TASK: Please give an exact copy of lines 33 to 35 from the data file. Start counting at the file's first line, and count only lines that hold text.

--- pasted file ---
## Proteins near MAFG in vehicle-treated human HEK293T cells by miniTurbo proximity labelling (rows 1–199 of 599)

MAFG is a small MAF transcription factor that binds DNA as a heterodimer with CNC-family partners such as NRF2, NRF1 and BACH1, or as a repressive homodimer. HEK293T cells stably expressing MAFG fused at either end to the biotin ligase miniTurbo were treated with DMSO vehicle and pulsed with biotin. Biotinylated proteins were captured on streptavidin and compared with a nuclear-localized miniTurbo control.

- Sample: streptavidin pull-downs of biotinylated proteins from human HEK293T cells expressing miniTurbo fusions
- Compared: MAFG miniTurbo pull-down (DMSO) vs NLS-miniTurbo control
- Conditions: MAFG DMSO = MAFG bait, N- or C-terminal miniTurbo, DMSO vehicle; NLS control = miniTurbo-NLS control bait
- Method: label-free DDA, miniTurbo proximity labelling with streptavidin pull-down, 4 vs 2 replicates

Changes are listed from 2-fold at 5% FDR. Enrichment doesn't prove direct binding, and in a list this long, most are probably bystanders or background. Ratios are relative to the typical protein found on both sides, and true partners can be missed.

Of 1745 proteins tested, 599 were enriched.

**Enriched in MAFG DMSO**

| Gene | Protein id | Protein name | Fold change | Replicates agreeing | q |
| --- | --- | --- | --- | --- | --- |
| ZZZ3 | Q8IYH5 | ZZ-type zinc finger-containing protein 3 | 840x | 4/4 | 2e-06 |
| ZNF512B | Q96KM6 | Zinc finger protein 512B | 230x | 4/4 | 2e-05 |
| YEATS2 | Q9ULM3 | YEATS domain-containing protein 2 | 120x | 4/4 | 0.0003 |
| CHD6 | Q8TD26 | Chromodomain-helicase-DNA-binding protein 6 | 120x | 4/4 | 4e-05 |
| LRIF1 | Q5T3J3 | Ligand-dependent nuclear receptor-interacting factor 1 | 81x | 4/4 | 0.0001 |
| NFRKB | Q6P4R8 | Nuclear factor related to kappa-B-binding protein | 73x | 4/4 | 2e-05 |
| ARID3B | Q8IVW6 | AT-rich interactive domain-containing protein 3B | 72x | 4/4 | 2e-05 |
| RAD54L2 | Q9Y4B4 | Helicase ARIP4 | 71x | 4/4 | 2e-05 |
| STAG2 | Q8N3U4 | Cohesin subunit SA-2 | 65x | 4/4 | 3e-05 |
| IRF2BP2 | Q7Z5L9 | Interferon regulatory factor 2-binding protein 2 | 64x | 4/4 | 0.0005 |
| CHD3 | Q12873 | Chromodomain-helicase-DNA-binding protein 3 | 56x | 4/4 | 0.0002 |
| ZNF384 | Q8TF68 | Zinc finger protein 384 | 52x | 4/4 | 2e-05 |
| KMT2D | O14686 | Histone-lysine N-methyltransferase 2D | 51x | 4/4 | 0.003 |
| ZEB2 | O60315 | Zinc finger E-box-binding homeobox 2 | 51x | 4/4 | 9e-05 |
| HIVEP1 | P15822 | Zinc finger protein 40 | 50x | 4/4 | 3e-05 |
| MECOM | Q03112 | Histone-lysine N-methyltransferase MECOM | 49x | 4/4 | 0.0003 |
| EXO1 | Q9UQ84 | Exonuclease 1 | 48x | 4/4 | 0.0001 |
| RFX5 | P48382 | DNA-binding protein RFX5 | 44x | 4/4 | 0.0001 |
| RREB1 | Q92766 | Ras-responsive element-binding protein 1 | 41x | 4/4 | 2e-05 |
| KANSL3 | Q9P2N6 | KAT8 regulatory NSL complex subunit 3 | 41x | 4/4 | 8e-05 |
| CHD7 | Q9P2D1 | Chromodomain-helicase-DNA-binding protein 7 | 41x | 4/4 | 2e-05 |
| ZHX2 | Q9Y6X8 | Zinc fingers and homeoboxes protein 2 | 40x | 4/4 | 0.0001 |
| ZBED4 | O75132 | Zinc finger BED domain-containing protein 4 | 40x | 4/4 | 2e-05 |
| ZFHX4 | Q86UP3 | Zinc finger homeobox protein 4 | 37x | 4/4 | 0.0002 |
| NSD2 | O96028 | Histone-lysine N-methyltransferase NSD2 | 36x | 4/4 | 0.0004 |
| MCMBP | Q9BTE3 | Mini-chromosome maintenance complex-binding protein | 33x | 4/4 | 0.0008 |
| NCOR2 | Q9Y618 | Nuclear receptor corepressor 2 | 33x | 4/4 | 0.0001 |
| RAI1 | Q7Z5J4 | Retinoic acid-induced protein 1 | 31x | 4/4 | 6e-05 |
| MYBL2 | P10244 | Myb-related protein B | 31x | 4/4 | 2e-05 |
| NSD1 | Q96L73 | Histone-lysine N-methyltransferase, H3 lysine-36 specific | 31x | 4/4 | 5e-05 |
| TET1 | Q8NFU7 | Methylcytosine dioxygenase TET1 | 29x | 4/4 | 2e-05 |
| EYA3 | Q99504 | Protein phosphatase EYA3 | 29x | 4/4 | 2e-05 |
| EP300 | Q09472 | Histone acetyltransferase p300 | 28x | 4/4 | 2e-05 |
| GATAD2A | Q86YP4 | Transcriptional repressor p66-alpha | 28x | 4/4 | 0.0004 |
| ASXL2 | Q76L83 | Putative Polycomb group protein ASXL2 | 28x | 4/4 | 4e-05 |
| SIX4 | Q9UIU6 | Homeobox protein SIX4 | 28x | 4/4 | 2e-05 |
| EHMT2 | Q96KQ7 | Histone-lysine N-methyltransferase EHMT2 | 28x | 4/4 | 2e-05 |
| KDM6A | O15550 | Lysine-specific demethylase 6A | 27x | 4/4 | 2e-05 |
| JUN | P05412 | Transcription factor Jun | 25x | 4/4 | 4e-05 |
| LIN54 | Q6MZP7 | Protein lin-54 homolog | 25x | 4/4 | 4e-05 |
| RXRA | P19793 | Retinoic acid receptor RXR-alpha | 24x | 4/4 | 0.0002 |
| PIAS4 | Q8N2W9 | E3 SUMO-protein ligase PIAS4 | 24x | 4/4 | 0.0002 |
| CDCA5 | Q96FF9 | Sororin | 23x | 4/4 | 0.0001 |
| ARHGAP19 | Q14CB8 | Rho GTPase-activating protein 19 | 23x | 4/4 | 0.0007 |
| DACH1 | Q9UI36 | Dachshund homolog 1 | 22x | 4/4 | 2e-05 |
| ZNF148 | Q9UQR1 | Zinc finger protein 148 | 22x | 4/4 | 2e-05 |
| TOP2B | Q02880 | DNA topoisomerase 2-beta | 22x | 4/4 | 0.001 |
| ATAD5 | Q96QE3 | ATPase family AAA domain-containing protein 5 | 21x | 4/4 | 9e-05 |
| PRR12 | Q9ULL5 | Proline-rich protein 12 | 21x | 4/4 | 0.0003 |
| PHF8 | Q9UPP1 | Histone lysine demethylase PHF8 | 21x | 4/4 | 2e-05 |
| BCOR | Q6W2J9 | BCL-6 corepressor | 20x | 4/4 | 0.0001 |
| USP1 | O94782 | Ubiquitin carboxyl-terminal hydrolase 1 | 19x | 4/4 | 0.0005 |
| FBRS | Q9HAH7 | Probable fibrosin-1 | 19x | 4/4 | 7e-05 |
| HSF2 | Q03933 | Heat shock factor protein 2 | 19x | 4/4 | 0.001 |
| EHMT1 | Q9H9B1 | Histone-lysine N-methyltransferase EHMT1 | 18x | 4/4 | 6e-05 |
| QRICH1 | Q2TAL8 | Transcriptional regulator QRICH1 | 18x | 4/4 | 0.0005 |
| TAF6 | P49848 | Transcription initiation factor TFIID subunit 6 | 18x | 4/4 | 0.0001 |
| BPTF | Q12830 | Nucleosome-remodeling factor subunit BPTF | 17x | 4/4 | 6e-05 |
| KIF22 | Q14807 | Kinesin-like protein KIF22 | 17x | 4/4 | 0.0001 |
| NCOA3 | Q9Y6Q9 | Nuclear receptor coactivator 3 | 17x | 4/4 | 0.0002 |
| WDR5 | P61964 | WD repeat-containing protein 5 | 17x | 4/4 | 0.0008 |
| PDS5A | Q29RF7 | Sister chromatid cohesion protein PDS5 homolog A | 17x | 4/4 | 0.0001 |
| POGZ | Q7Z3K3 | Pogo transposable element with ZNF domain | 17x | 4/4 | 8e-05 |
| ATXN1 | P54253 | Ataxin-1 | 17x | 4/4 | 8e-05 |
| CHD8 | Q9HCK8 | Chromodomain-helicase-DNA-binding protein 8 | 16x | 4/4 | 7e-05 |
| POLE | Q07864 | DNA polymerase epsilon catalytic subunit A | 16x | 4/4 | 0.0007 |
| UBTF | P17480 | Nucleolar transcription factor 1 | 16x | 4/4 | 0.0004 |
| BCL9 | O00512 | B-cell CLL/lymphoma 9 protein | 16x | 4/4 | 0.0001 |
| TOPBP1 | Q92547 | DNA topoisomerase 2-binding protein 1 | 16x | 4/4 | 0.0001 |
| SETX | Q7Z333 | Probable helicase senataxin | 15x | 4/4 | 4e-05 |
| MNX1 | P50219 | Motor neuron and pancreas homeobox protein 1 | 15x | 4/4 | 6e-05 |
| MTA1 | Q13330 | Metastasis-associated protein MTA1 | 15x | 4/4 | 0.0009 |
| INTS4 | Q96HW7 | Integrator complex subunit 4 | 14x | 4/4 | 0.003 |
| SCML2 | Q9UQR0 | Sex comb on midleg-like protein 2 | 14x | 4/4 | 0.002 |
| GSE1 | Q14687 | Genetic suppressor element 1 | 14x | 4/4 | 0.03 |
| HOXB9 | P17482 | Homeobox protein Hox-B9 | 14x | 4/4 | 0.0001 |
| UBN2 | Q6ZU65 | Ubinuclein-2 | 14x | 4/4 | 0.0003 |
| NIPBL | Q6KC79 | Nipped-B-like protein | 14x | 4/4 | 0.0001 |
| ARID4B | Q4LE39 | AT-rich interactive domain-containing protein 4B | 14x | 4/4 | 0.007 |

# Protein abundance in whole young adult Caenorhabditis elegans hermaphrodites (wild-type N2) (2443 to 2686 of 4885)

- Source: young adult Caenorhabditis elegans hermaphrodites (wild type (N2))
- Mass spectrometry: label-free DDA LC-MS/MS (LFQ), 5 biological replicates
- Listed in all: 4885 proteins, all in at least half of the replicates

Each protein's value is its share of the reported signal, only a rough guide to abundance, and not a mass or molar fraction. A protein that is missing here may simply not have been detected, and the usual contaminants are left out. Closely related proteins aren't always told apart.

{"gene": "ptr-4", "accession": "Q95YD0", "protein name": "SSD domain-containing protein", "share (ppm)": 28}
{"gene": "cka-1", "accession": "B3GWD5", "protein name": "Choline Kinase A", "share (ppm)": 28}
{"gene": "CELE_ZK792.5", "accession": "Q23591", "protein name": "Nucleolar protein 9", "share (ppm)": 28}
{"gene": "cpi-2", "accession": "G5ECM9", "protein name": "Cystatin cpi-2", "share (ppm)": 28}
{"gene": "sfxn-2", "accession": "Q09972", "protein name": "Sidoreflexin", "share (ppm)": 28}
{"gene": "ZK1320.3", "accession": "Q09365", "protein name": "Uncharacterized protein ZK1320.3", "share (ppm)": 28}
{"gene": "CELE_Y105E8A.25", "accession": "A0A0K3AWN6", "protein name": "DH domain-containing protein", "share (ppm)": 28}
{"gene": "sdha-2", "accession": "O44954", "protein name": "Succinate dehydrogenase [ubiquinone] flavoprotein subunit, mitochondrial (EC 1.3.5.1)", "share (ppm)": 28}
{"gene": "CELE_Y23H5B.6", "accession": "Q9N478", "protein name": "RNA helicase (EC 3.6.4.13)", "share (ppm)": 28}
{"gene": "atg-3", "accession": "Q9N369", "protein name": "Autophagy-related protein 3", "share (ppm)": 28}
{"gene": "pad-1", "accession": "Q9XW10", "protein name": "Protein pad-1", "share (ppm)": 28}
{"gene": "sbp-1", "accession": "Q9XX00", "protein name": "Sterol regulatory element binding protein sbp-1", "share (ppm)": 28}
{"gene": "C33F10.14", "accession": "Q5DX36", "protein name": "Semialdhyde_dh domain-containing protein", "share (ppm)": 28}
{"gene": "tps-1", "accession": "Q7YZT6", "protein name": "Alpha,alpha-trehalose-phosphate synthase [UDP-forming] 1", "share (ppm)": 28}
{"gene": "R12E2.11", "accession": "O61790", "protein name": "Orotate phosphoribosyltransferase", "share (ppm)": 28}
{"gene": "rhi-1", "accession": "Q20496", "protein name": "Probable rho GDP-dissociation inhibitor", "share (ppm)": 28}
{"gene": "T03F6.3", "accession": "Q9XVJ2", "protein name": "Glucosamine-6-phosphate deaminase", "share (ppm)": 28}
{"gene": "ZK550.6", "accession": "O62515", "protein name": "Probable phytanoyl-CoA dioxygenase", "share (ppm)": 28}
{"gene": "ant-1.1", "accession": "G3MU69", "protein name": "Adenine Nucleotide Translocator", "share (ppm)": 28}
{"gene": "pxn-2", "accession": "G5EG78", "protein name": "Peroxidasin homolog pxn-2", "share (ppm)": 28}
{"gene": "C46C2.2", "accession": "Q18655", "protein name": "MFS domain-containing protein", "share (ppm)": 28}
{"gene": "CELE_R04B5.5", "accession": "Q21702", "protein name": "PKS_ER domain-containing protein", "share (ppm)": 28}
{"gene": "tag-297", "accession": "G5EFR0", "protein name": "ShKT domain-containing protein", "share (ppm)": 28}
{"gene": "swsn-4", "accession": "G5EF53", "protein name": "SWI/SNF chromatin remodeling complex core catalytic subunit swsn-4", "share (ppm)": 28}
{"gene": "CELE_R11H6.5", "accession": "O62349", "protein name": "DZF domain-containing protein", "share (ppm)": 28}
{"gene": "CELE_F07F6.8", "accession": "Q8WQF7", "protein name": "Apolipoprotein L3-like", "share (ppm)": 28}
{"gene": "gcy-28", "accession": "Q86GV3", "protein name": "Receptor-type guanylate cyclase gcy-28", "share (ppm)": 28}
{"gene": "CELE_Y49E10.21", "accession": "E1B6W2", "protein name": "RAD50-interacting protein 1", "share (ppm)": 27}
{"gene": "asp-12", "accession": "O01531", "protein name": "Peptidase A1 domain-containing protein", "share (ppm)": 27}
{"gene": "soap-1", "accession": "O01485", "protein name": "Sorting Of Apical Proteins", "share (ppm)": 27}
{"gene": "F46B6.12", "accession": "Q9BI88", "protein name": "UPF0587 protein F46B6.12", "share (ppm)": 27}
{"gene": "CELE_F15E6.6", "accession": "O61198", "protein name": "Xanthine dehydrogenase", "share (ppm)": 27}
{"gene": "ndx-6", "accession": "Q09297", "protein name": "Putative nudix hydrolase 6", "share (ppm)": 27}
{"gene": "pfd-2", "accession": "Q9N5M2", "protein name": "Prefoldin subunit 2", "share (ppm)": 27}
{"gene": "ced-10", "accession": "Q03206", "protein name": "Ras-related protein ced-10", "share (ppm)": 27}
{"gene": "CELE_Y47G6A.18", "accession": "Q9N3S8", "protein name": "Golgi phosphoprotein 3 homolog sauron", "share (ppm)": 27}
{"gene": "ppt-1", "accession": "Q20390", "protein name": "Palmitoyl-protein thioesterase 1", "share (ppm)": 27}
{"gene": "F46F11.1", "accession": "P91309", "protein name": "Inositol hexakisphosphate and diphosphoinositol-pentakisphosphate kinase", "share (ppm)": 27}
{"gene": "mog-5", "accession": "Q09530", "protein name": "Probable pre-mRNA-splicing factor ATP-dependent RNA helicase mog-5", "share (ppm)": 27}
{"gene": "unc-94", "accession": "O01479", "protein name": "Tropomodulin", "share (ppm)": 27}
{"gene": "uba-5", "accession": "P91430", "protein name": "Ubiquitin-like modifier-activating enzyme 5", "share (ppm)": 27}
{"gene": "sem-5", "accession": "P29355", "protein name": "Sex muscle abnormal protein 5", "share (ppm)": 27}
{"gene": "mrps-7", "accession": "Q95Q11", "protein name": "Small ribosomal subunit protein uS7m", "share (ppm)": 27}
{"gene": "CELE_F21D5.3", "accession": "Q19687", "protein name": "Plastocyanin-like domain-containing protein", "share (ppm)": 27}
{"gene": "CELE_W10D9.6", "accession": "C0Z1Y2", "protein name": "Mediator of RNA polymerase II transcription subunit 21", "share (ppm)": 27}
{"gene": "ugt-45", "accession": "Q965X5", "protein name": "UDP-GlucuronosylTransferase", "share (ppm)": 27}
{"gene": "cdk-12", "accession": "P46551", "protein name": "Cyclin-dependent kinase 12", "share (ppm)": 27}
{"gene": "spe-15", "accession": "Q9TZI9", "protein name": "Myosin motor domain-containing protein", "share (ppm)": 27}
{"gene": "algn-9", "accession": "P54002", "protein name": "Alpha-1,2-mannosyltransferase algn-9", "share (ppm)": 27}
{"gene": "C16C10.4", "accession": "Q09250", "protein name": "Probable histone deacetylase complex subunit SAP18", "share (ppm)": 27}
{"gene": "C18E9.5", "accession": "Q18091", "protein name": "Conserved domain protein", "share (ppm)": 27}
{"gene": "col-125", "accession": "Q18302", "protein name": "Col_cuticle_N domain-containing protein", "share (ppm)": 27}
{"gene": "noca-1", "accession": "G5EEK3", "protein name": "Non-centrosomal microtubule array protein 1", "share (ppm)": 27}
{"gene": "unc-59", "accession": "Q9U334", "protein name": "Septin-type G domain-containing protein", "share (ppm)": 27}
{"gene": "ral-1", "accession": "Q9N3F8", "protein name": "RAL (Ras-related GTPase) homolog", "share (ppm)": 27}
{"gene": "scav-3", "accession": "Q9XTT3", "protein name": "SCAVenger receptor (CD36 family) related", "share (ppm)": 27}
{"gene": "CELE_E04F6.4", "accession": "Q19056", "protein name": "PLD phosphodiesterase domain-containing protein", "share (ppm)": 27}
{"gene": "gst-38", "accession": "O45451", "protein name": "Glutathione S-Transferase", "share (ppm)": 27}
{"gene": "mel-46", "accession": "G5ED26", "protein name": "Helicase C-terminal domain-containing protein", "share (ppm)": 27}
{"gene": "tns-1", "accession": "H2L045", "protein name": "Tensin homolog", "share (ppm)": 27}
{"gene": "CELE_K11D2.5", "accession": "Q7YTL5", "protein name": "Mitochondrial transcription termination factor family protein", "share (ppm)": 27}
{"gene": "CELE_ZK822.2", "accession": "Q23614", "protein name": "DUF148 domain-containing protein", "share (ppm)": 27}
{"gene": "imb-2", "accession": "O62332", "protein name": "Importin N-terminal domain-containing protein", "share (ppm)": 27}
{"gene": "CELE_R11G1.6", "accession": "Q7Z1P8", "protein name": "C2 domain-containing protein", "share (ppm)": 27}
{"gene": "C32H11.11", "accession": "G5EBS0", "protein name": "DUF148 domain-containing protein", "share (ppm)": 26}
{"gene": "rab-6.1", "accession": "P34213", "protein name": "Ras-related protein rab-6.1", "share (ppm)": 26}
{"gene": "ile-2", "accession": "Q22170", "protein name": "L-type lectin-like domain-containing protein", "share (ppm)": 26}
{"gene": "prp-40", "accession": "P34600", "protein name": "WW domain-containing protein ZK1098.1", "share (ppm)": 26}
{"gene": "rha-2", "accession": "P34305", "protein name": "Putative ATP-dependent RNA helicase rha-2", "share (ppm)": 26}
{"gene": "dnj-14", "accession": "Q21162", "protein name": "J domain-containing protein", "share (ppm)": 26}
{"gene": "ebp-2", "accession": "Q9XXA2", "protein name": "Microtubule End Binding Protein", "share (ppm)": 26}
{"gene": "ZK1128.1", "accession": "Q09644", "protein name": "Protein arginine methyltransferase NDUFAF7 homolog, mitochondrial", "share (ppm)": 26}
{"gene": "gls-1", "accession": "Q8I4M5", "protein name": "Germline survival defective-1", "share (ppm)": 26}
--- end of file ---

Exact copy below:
| ZHX2 | Q9Y6X8 | Zinc fingers and homeoboxes protein 2 | 40x | 4/4 | 0.0001 |
| ZBED4 | O75132 | Zinc finger BED domain-containing protein 4 | 40x | 4/4 | 2e-05 |
| ZFHX4 | Q86UP3 | Zinc finger homeobox protein 4 | 37x | 4/4 | 0.0002 |